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Paintings of Gabriel Fielding
Gabriel Fielding Interview by Roy Newquist
Poetry- Dust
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"The mere habit of writing, of constantly keeping at it, of never giving up, ultimately teaches you how to write." Gabriel Fielding
 

Brotherly Love
This book belongs to David: the eldest son, the most beloved, idolized by his mother and by young John. David is following the path set out by his mother - into the Church. He cannot, however, follow as obediently in spirit. His early rebellions are small: when he drowns his mothers highly prized cat, he is forgiven. When he takes over the girl John has brought down for the weekend, brotherly love is strained, but David's charm wins all. When David promises that the woman will never set foot in the house vicarage again, Mother prays for him in thanksgiving. Deftly, with palpable supense, the drama builds; incident upon incident, until David's final tragedy which leaves a permanent, unforgettable mark on the Blaydons - and the reader.

Pretty Doll Houses


Pretty Doll Houses is a study of childhood and adolescence written with dazzling charm and insight. It is set in the 1920s and 1930s, and although the form is fictional, the content seems even more autobiographical then the earlier novels. He writes of the house Tullagee, in Sussex, where his early years were spent; of the family's life in the Yarm-on-the-Trees where his father was vicar; and of the adolescent years in Anglesey, where John Blaydon's mother, the self willed Kathy, decended from the novelist Henry Fielding (from whom Gabriel Fielding has taken his own pen name) contrives to rule her family, including her ailing husband, and to indulge her religious instincts with many local church activities although still yielding to a romantic association with a former lover.

The Birthday King

The Birthday King describes Hitler's Germany from the inside of one wealthy industrialist family, part Jewish and part Catholic, entangled in political and financial alliance, frought with petty jealousies, treacheries, fears, and aspirations. His most critically aclaimed book, It won the W.H. Smith Award in 1963, is a must read. Described as the 'best novel so far about the rule of the swastika' The Birthday King attempts nothing less than a geneology of evil, an entiology of the malevolence of the Nordic mind.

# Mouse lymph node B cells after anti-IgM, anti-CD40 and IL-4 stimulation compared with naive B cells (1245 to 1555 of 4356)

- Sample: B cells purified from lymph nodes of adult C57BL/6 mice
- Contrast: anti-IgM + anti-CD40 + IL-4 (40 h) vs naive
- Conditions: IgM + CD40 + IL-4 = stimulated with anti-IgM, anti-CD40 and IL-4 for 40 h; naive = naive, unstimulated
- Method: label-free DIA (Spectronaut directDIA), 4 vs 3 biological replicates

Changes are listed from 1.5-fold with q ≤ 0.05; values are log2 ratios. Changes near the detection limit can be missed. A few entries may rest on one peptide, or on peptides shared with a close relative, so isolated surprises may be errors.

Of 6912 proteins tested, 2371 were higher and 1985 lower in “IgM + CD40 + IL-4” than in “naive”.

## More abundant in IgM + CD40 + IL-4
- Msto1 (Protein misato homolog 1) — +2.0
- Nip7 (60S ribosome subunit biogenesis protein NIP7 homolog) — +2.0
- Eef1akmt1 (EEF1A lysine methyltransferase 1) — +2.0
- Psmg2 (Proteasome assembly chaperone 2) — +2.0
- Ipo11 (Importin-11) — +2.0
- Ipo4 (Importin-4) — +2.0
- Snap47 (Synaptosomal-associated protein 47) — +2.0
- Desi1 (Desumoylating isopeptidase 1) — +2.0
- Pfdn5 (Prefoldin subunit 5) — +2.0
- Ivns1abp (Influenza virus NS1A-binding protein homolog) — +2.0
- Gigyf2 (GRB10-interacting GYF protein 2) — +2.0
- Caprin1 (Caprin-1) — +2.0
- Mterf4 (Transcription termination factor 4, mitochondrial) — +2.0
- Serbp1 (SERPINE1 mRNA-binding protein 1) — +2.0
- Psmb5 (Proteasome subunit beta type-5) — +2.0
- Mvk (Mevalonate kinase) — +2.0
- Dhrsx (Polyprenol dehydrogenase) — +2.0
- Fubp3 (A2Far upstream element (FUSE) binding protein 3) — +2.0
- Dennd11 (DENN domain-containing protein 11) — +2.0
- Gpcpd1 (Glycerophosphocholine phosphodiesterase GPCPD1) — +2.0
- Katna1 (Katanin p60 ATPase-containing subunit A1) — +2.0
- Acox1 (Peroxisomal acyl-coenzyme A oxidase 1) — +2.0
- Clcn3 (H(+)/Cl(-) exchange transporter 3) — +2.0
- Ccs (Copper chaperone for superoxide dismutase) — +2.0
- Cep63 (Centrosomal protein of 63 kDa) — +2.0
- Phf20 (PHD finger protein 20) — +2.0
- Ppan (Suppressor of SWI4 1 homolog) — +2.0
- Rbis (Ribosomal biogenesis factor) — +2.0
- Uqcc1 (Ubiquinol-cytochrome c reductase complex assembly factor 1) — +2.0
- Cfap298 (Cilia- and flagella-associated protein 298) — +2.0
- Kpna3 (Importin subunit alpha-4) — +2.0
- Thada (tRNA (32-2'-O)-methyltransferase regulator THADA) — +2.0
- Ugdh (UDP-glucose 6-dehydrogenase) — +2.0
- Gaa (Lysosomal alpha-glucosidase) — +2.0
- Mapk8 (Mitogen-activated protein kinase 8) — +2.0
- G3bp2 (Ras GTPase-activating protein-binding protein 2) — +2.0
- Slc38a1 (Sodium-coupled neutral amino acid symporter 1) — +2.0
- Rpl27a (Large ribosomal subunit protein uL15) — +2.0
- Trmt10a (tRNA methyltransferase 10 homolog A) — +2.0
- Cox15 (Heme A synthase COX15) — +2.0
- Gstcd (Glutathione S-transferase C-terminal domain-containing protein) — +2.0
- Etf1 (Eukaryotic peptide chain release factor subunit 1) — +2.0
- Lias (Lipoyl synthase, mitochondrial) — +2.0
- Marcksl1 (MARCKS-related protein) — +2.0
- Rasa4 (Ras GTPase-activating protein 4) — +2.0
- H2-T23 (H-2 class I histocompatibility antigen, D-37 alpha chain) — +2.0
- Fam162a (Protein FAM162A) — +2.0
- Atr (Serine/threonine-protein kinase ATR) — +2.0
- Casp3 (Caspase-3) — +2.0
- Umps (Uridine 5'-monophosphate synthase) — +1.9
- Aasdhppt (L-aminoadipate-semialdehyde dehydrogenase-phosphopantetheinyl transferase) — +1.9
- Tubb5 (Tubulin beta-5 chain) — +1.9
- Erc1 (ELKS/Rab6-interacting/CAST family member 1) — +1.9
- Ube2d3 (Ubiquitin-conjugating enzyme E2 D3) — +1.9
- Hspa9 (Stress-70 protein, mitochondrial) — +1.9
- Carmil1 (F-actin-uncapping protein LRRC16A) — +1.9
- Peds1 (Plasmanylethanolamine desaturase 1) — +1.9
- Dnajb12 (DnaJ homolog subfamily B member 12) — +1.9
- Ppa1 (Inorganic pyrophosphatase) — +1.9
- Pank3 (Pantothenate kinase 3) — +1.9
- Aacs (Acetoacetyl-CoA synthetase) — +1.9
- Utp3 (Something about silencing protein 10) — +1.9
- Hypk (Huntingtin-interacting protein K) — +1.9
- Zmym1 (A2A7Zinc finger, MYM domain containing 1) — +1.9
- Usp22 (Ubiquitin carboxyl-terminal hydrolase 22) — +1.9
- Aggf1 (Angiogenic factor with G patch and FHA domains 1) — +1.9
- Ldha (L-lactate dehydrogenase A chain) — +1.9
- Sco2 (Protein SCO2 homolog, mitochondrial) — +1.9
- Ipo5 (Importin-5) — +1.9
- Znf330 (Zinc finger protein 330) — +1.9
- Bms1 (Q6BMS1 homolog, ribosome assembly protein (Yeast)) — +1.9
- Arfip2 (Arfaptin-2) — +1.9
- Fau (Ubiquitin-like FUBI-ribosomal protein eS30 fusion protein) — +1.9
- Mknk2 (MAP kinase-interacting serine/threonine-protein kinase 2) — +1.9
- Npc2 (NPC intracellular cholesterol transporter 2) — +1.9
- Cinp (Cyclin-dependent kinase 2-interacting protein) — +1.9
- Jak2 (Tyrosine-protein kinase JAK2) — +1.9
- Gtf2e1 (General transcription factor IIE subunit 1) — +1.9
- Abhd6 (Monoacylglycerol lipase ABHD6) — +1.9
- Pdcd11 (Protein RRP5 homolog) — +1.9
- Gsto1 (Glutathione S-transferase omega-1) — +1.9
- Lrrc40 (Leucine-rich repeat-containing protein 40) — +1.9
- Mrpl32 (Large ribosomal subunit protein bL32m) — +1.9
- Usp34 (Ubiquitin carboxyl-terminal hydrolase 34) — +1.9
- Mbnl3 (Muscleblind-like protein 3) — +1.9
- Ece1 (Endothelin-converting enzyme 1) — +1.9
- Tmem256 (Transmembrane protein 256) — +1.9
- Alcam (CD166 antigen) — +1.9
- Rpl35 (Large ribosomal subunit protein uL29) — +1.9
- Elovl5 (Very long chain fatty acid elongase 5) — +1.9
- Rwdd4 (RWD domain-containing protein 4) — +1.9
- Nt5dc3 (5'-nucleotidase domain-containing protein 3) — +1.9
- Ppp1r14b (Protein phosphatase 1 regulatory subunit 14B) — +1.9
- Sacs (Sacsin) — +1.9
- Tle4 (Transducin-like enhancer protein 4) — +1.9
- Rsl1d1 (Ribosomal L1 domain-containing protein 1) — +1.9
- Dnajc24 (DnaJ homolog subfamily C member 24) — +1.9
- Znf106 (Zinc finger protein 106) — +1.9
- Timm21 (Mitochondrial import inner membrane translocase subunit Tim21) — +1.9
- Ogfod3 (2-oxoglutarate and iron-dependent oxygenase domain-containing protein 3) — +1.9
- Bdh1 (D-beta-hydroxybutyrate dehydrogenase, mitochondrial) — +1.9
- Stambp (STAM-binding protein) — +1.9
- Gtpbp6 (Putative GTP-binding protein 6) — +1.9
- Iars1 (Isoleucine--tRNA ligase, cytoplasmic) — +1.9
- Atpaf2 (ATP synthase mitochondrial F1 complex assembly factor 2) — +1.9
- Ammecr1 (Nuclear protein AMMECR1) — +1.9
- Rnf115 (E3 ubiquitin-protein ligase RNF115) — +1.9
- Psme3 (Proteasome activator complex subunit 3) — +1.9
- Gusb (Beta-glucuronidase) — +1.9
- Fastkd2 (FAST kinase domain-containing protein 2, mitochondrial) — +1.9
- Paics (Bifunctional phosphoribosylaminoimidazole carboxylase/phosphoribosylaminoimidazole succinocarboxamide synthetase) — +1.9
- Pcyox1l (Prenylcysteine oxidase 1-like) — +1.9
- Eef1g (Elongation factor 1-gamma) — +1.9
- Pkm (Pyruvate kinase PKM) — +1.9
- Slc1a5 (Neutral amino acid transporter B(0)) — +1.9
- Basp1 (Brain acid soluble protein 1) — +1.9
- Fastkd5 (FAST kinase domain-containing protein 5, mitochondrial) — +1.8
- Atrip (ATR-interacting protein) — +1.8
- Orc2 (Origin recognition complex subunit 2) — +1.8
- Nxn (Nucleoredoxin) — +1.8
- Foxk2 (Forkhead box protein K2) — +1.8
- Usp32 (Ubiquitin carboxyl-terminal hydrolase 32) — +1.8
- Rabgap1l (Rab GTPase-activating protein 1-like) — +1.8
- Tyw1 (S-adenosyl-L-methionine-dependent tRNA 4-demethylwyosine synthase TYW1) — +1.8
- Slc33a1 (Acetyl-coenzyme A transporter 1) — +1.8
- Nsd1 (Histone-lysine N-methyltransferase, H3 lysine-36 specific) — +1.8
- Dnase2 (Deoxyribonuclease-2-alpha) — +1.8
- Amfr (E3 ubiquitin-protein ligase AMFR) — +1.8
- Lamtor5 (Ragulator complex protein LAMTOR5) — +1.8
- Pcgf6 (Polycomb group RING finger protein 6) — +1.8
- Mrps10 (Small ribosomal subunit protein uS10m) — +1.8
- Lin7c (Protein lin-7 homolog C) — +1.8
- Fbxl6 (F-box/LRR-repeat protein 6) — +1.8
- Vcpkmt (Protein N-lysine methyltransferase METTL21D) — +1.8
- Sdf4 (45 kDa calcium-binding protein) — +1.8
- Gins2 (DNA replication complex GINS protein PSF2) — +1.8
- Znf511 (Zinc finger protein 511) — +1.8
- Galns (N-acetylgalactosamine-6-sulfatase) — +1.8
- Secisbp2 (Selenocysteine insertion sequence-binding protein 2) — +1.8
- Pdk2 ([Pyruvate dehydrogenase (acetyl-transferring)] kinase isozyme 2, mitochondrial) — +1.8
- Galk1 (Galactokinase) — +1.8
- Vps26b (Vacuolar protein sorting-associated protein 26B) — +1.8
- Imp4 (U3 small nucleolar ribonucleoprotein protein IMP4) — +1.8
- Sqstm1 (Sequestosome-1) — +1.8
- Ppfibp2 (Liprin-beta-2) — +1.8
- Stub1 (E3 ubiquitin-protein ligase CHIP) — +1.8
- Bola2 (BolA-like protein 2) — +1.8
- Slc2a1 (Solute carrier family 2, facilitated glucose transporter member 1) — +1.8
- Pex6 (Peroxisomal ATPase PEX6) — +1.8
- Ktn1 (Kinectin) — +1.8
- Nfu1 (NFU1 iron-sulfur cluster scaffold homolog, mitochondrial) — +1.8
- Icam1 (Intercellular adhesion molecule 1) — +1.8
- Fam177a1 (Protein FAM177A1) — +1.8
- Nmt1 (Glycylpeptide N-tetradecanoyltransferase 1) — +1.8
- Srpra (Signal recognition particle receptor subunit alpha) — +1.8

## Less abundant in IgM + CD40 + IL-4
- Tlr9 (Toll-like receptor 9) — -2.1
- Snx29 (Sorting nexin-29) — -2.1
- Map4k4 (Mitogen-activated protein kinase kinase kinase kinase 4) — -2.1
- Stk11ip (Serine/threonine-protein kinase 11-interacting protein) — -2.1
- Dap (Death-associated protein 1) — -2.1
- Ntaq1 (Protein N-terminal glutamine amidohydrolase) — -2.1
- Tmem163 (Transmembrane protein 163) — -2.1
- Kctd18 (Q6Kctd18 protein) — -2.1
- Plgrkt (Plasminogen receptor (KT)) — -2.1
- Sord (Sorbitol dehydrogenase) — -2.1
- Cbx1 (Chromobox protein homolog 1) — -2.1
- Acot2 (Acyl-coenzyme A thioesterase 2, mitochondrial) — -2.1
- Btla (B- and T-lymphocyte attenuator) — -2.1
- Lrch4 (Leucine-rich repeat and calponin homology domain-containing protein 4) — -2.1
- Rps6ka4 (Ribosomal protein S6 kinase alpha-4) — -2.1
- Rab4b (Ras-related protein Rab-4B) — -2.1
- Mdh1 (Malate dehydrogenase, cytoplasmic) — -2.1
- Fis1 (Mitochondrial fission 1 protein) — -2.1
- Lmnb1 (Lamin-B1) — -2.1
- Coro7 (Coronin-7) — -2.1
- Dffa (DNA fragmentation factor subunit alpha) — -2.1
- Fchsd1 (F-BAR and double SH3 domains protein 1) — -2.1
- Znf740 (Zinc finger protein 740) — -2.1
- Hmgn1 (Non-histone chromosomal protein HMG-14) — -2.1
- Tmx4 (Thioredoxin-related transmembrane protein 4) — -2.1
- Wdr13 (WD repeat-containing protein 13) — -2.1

In The Time of Greenbloom

In the Time of Greenbloom begins the story of two children, bound by nearly an innocent bond of understanding and love. They are together only briefly, but in each other's thoughts always. Through all the quiet days of their childhood, a blind evil is gradually evoked. It never seems quite real. Then suddenly it strikes and all the aloof adults are as frighteningly ineffectual as the children themselves.

Gentlemen In Their Season

The approach of this extraordinary novel to marriage is via its converse - adultery. It provides thereby a tale that, in application is almost scandalously true, yet also highly comic - especially since the gleams of lust and desire that emanate from its characters far surpass their skill in performance. This book deals with three gentlemen in their offseason-of infidelity. Two of them work for the BBC, the third is in jail for killing his wife's lover.

The Women of Guinea Lane

The Woman of Guinea Lane follows the hero of earlier Fielding novels, John Blaydon. He has just begun work as a junior hospital doctor at the Guinea Lane Hospital in London, under the eye of a formidable woman doctor concerned with her own research into dying patients. His growing involvment with the life of the hospital, his tender relationship with the enchanting Minna, his encounter with the Major Bellayr, a sinister figure who may hold the key to events in his own past, all are conveyed with the sense of detail and eye for atmosphere of a born novelist.

The Frog Prince and Other Poems.

Volume of poetry published in 1952

Twenty-Eight  Poems.

Volume of poetry published in 1956

Through Streets Broad and Narrow 

In this sequel to the acclaimed In the Time of Greenbloom, John Blaydon "runs head on into the paradox of Ireland, attempts to solve it single-handed and gets his heart and most of his head broken in the process. The manner of his undoing is told in a series of brilliant pictures, evocative, authentic, macabre, or hilariously funny. . . . Mr. Fielding has written an original novel of vitality, wit, and compassionate insight."—Isabelle Mallet, New York Times Book Review

New Queens for Old, A Novella and Nine Stories

The meticulous, intricately intelligent tone of these stories gives Gabriel Fielding's whole collection a uniquely astringent flavor. The range, both in tone and subject matter, is wide - including detailed, lucid investigations into the implications of men's actions in strange locales.

Eight Days

William Chance, a prison doctor and recent convert to Catholicism, comes for a holiday in an international zone of North Africa.Here, in this highly charged, sinister and most un-Catholic atmosphere, his faith and safety are challenged. Eight Days is a book conceived in a jungle of evil aqnd illicit love. In a symbolic way all the people are blown sky-high in the noisy fireworks of the last day- and light succeeds.